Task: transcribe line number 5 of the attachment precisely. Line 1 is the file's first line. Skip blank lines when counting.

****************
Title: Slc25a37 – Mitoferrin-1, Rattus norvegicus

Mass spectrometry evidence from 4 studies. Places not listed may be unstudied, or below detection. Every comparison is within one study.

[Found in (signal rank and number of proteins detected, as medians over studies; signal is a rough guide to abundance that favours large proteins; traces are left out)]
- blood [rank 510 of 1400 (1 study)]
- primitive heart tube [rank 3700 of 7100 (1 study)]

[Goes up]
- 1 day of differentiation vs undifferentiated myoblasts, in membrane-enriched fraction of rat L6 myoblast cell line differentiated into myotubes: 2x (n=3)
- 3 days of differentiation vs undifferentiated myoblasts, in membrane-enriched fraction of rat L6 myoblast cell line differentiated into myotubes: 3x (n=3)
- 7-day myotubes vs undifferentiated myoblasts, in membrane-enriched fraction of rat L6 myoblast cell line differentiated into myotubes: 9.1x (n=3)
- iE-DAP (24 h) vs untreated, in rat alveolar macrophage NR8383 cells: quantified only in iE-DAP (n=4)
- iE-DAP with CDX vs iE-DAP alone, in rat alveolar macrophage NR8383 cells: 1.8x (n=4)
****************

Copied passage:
- primitive heart tube [rank 3700 of 7100 (1 study)]